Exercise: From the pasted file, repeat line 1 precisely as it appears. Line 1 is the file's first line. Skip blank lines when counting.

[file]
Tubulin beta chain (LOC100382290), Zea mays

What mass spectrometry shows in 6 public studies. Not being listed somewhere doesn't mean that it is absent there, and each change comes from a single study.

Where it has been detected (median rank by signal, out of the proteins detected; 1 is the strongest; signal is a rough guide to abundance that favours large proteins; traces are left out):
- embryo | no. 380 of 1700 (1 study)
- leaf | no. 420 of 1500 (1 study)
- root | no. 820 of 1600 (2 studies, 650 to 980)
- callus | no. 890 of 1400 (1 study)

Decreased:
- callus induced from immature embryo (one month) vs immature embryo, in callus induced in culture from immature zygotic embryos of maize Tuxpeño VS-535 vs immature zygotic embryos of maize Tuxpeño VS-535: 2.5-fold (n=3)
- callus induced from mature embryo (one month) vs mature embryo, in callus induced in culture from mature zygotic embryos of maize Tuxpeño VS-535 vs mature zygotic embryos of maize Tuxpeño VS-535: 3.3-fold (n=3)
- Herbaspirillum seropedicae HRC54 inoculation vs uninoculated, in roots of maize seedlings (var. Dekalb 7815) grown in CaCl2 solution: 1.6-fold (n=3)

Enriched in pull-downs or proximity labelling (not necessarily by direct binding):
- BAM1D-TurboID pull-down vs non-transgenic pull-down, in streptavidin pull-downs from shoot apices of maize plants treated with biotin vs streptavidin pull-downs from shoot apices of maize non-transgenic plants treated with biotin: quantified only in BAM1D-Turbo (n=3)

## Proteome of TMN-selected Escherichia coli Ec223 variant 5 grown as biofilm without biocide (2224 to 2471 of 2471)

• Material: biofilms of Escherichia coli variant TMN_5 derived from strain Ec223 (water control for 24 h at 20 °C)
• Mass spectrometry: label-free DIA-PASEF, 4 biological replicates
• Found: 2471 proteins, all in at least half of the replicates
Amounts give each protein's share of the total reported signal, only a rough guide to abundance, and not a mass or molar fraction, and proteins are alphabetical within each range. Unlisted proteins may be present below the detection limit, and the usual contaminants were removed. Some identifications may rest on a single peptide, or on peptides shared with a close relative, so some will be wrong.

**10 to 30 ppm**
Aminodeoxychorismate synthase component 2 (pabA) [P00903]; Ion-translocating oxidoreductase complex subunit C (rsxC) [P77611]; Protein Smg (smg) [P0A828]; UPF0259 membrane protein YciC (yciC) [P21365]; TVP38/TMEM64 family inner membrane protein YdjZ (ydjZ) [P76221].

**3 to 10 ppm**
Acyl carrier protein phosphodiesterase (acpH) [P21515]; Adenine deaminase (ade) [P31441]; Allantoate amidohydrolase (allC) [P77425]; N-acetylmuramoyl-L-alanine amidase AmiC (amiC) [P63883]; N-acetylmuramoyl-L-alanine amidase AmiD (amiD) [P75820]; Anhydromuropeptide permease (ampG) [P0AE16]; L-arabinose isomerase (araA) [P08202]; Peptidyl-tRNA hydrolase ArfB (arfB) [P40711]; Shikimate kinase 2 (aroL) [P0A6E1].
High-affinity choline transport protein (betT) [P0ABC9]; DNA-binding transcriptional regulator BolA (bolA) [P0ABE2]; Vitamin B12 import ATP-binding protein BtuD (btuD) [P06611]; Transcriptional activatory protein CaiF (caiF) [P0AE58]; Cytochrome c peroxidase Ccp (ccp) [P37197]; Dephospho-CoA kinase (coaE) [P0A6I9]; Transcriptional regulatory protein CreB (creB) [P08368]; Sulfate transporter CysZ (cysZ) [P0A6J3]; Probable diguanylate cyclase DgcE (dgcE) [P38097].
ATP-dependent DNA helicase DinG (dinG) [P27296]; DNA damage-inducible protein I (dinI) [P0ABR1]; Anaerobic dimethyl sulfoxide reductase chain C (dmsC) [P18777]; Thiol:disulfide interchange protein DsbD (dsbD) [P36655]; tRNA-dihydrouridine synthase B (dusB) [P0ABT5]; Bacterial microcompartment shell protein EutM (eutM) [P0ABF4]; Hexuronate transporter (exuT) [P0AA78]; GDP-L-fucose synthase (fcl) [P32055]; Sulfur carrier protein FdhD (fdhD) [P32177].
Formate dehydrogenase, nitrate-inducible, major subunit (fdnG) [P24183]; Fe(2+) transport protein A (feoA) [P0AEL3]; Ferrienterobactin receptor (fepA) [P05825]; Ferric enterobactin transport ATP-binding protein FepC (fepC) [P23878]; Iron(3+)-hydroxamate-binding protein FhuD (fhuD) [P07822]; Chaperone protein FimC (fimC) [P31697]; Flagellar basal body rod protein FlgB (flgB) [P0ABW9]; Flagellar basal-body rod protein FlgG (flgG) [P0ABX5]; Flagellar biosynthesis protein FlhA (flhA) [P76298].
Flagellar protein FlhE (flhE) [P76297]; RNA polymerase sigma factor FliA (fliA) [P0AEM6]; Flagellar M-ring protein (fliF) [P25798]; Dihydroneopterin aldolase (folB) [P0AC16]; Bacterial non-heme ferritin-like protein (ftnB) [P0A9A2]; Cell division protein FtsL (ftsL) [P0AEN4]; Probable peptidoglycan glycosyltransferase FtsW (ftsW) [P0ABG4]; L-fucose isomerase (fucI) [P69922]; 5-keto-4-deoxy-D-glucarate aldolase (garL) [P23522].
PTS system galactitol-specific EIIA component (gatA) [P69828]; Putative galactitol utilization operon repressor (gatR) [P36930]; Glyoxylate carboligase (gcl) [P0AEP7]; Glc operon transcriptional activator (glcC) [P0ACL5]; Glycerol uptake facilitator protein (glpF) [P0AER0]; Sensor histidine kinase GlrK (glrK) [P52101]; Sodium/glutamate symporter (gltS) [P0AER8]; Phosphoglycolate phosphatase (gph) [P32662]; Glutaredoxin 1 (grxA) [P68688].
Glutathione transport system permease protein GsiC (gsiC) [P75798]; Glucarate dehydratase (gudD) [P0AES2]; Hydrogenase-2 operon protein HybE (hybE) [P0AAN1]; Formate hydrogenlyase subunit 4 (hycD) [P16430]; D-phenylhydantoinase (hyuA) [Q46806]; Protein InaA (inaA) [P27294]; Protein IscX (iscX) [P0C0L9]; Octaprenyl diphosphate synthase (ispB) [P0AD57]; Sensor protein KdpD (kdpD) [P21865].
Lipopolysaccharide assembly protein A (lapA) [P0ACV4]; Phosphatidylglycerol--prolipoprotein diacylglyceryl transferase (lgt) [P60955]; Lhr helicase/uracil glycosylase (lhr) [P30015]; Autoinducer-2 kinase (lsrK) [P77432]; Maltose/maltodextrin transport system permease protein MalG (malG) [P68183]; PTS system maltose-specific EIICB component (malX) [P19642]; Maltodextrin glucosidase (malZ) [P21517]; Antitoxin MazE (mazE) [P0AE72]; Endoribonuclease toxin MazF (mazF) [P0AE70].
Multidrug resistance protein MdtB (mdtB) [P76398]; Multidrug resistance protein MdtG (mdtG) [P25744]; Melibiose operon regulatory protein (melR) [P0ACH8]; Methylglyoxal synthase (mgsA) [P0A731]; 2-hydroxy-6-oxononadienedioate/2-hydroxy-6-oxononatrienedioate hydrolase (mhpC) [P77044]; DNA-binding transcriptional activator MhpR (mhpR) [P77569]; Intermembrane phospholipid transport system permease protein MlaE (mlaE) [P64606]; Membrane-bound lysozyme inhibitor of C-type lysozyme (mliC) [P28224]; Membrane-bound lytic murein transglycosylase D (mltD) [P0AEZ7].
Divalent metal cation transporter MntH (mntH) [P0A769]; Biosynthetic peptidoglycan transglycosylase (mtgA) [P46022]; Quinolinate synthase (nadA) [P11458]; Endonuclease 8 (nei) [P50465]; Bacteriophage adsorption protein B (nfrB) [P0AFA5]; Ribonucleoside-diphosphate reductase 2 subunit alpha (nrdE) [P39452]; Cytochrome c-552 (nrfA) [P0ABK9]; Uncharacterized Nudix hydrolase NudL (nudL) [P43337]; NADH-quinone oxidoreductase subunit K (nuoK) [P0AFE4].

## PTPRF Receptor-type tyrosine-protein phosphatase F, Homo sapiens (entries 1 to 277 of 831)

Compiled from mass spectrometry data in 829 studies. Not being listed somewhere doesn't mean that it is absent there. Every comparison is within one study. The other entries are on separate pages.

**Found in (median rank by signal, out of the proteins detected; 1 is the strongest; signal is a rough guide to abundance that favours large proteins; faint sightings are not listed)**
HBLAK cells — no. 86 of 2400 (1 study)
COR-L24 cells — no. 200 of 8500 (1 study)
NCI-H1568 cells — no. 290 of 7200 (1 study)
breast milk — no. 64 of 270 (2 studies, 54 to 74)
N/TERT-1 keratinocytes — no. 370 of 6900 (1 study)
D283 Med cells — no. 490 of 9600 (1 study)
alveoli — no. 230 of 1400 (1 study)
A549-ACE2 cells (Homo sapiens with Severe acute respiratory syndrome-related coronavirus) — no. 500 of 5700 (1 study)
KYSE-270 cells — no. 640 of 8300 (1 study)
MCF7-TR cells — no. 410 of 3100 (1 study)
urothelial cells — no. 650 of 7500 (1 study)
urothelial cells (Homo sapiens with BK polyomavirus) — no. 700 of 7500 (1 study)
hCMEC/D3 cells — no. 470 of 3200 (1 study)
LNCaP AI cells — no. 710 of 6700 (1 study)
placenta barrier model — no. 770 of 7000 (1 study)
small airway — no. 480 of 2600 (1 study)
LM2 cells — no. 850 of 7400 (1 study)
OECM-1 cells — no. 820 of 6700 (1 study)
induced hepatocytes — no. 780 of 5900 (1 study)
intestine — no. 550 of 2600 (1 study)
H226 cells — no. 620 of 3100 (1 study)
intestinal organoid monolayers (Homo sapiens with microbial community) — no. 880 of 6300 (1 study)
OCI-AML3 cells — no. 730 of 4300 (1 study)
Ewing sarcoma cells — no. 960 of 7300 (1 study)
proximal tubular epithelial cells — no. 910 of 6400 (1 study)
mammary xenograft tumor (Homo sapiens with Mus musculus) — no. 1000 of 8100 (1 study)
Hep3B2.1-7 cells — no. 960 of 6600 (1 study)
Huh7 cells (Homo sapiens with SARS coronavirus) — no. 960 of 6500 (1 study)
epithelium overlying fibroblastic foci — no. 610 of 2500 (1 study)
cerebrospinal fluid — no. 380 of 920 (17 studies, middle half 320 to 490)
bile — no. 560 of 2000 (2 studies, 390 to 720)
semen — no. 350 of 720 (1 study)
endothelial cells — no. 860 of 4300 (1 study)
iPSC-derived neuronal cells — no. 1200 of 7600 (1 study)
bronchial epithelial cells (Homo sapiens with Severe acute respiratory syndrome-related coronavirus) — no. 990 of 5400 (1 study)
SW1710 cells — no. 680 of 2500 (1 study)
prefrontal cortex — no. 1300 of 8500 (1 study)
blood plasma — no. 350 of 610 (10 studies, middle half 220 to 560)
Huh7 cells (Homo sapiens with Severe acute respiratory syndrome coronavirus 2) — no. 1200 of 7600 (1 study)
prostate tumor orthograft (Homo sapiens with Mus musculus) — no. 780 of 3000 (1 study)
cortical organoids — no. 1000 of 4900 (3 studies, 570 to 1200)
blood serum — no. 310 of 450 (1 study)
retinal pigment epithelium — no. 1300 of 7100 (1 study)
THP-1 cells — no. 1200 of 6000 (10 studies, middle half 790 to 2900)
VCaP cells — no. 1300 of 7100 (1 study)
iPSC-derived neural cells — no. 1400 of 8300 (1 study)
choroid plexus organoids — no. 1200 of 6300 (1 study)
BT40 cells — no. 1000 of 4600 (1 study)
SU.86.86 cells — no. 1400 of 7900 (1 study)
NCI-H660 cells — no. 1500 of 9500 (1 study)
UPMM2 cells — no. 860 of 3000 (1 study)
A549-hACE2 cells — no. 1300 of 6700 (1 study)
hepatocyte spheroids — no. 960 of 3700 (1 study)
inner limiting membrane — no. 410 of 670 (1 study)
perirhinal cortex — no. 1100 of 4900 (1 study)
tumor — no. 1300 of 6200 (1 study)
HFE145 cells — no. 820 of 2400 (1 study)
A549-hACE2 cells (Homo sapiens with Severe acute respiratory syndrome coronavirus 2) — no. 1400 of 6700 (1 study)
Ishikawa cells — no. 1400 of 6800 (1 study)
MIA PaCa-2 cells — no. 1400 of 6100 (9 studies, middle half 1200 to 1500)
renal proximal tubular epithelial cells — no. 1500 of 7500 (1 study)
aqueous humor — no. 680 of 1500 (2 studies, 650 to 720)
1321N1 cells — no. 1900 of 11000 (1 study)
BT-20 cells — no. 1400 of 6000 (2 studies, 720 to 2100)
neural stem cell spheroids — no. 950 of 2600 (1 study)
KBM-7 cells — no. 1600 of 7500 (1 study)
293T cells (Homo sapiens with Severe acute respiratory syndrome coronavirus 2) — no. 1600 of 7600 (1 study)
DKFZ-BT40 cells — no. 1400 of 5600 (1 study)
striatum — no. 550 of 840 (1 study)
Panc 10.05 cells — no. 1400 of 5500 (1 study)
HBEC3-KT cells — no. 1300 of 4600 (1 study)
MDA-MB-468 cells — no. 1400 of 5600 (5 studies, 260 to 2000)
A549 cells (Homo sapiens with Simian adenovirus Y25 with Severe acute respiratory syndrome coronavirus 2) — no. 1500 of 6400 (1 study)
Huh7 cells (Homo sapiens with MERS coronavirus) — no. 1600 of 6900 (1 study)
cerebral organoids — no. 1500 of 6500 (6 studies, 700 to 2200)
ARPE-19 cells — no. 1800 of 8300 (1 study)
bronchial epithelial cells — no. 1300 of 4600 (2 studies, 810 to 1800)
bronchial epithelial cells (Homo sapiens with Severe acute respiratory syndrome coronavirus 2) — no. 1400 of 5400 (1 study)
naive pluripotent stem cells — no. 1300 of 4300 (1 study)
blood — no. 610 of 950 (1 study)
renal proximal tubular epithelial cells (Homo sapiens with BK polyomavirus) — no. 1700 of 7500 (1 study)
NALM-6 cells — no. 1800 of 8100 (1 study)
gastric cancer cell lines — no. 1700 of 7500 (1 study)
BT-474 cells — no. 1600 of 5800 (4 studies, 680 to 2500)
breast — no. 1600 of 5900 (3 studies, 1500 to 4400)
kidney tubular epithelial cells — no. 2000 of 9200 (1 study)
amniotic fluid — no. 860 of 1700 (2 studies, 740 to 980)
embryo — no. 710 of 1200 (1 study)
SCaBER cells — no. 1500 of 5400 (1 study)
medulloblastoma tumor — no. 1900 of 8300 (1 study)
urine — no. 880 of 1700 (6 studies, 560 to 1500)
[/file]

Tubulin beta chain (LOC100382290), Zea mays